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MEDICAL WISDOM: Get a second opinion

| December 20, 2020 1:00 AM

I woke up in the middle of the night recently and for some strange reason I could not get it out of my head, how close I came to losing my husband 13 years ago. I remembered how everything could have turned out so incredibly different. I felt as if God was telling me it was the right time for my letter to the editor, 13 years ago, should be shared again.

•••

October 2007

Doctors: Get a second opinion

As this letter is being written, I am sitting in the North Idaho Cancer Center, as my husband begins his first of many chemotherapy treatments.

Approximately 20 months ago, my husband had a colonoscopy, which was performed at his doctor’s office. Afterwards, the doctor reported “Everything is OK, see you in 10 years.”

In July of this year, after feeling poorly since the beginning of the year and passing blood, he had a physical. The blood work reflected he was very anemic. The same physician then ordered another colonoscopy, which was again done at the doctor’s office.

The day of the colonoscopy I went to pick him up and was told by the physician that he could not complete the test. The scope was blocked “due to extreme diverticulitis.” There was no mention of cancer and was told to follow up with his general MD, who practices in the same office, after we returned from a previously scheduled vacation. I questioned if, in fact, we should be leaving. His reply was, “There is no reason you cannot go.”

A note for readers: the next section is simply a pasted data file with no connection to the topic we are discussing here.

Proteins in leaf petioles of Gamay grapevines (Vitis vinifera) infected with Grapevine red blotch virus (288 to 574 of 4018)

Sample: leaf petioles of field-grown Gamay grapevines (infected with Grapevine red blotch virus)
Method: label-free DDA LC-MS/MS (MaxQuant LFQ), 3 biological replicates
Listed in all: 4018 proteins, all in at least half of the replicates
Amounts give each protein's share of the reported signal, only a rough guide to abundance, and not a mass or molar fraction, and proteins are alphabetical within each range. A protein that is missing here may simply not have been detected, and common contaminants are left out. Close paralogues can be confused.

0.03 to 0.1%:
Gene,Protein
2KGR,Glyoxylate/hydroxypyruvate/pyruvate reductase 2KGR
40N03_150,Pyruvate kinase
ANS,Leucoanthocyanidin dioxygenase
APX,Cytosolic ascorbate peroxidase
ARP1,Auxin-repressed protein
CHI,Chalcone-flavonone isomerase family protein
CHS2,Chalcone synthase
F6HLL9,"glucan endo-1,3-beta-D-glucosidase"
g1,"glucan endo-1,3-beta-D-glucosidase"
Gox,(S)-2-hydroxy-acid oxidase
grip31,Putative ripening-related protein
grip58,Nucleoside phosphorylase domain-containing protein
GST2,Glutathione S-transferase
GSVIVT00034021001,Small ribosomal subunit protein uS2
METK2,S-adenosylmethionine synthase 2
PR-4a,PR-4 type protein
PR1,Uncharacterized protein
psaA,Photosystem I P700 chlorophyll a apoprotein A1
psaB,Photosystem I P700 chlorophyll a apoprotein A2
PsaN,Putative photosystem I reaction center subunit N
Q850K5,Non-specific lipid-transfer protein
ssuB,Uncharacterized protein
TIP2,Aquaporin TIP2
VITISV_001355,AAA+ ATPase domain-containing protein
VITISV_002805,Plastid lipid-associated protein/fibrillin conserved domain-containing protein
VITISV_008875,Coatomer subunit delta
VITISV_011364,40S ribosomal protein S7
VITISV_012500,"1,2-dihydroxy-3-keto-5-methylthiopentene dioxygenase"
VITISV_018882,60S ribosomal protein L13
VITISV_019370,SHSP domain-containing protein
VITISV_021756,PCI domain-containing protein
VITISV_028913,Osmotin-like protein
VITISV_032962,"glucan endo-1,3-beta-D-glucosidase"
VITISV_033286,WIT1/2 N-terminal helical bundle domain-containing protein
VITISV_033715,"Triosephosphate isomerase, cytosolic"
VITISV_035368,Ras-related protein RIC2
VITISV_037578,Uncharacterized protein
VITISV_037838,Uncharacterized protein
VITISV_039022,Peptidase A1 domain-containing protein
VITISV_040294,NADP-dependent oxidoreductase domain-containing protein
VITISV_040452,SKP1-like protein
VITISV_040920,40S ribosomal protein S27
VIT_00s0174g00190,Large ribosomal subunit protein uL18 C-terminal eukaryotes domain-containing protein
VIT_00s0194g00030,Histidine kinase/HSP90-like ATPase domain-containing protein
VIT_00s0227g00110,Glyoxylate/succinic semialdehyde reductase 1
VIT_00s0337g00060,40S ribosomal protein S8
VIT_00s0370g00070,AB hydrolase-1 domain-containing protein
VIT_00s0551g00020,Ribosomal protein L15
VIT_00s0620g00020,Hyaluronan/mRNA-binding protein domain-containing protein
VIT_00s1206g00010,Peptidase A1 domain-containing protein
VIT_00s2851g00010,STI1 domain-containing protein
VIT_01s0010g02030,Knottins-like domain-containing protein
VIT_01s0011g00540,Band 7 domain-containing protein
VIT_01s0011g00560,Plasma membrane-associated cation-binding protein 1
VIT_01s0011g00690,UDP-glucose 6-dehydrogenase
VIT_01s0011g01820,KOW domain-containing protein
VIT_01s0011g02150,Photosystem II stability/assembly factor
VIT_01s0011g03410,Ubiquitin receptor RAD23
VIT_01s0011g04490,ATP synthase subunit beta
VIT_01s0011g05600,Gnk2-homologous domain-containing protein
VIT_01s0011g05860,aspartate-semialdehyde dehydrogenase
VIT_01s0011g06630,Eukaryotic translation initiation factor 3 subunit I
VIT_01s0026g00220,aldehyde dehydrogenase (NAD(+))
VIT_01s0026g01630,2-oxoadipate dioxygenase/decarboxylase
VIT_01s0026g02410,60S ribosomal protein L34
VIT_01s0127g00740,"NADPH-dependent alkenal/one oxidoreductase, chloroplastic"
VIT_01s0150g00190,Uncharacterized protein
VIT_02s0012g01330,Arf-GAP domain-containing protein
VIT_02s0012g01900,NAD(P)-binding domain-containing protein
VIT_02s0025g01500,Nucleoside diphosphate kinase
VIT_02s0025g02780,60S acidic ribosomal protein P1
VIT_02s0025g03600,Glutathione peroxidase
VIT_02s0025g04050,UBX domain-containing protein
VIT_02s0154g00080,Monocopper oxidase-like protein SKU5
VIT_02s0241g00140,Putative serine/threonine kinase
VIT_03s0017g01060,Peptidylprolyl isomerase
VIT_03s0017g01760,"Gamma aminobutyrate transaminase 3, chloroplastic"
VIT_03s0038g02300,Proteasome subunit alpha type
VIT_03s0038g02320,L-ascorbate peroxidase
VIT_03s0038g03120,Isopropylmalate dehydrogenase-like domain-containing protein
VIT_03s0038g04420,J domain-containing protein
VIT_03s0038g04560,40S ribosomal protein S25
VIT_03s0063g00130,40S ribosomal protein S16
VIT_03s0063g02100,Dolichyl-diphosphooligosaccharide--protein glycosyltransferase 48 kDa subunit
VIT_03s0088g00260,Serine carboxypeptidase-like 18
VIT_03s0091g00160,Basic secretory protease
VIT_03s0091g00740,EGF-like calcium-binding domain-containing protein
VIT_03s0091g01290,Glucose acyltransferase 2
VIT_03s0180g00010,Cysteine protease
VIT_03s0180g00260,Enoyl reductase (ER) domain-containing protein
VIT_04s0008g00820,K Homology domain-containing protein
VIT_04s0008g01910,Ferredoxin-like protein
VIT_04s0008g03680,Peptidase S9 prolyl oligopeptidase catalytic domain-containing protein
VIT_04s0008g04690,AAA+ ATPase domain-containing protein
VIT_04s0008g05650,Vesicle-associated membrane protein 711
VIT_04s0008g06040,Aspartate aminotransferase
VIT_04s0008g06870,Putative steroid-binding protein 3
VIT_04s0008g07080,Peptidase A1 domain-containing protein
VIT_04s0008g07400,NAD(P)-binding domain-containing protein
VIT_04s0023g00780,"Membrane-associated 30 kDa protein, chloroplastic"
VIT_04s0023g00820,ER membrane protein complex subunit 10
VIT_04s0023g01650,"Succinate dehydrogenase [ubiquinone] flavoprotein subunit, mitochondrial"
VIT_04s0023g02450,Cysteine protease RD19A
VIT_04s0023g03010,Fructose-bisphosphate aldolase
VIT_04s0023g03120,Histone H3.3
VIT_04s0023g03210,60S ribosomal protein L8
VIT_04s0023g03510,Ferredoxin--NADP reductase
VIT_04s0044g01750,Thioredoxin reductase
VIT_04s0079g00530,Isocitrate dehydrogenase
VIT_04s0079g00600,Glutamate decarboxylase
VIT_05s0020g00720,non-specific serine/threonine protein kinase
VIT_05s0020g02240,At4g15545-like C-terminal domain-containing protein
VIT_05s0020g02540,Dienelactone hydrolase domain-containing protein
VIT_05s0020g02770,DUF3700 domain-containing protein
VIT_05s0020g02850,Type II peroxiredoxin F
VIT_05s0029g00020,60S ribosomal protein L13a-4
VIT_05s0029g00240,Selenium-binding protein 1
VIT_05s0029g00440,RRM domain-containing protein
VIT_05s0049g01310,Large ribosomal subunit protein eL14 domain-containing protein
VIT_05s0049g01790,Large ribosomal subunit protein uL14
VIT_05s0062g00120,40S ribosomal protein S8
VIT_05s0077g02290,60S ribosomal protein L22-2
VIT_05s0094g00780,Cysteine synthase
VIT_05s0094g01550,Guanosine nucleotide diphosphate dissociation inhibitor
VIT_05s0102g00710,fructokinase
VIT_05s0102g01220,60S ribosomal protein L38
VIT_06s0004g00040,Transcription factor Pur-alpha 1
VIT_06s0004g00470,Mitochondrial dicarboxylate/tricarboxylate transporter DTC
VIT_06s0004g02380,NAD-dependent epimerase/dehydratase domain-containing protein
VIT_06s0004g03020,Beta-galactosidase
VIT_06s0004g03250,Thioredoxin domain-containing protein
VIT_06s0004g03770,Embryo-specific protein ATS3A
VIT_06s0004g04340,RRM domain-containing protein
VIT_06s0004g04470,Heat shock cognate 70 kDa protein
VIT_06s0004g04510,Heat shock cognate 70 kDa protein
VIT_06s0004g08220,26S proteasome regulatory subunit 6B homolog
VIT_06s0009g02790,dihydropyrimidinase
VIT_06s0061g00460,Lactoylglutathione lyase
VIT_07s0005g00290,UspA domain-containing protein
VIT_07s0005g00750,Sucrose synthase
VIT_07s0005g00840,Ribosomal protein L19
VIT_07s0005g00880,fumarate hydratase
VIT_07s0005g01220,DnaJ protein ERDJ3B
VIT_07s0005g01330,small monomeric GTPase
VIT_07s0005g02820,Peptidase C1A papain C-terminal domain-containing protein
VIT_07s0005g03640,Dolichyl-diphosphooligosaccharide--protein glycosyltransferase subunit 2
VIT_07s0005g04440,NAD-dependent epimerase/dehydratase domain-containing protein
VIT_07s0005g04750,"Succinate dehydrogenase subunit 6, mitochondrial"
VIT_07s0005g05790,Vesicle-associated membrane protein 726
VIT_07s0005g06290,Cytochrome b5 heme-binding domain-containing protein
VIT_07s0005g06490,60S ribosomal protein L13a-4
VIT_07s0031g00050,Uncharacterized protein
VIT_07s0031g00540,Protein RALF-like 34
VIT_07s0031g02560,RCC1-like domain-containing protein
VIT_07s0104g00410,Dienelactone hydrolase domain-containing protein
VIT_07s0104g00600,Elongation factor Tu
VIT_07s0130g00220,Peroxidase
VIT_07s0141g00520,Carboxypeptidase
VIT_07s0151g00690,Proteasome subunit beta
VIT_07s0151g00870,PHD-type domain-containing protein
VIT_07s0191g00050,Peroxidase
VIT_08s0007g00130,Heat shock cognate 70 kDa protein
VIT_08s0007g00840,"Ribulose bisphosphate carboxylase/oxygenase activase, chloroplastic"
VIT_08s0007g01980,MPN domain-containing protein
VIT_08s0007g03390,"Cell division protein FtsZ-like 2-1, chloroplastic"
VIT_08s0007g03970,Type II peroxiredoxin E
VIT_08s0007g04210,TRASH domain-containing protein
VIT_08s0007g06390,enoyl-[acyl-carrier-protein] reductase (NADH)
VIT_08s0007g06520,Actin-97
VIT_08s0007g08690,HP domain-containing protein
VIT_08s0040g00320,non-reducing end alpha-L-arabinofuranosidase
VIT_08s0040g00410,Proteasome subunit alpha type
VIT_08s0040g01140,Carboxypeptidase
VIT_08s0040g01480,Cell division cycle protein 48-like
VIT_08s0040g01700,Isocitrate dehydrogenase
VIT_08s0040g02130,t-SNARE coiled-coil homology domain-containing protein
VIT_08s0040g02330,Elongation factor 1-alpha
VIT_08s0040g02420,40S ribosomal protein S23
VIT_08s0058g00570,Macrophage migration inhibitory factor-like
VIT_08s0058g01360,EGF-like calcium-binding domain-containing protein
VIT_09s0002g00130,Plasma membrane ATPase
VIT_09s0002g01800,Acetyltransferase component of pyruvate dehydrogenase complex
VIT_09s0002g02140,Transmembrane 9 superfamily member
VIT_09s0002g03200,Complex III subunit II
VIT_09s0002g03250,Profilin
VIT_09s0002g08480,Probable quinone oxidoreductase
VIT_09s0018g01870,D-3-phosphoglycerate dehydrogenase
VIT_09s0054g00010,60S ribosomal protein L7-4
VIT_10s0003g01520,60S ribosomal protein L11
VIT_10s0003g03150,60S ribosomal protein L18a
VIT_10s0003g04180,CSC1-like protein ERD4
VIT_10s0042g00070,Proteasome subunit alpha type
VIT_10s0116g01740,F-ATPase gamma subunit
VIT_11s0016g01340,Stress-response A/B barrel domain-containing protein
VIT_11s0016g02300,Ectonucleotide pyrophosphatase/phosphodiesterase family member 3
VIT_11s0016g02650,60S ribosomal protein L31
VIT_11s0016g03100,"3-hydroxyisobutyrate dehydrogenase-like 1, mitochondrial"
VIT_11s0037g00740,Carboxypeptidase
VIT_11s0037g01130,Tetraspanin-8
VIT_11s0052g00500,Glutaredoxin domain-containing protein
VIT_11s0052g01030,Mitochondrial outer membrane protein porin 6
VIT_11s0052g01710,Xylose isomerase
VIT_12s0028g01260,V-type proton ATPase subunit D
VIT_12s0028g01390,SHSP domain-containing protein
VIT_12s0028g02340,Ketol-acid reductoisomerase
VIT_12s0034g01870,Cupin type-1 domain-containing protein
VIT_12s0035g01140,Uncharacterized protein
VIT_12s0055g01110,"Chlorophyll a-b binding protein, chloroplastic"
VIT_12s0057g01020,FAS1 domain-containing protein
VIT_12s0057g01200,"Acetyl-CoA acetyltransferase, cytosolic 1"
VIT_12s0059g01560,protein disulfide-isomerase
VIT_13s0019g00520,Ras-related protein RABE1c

When we returned from our vacation the decision was made to consult with another physician (whom we had known for years) and who practiced at another office. This doctor read the reports from the previous tests and was concerned with the lack of information. He immediately ordered another colonoscopy, to be performed at the hospital. On Aug. 15, the results revealed a large tumor in the colon and surgery was scheduled.

Mistakes happen BUT after two previous colonoscopies, how could a tumor of this size be missed and originally misdiagnosed? Our current medical team told us, it is apparent this tumor had been growing for three to five years.

Moral of the story:

Beware of medical offices that perform tests of this magnitude “on premises.” Ask yourself, and them, if they are truly qualified to perform and interpret the results of the test.

Listen to your “gut feeling.” When you are still not feeling well, even after you are told you are fine, get a second opinion.

Don’t let this happen to you!

CHERYL A. BOWER

Coeur d’Alene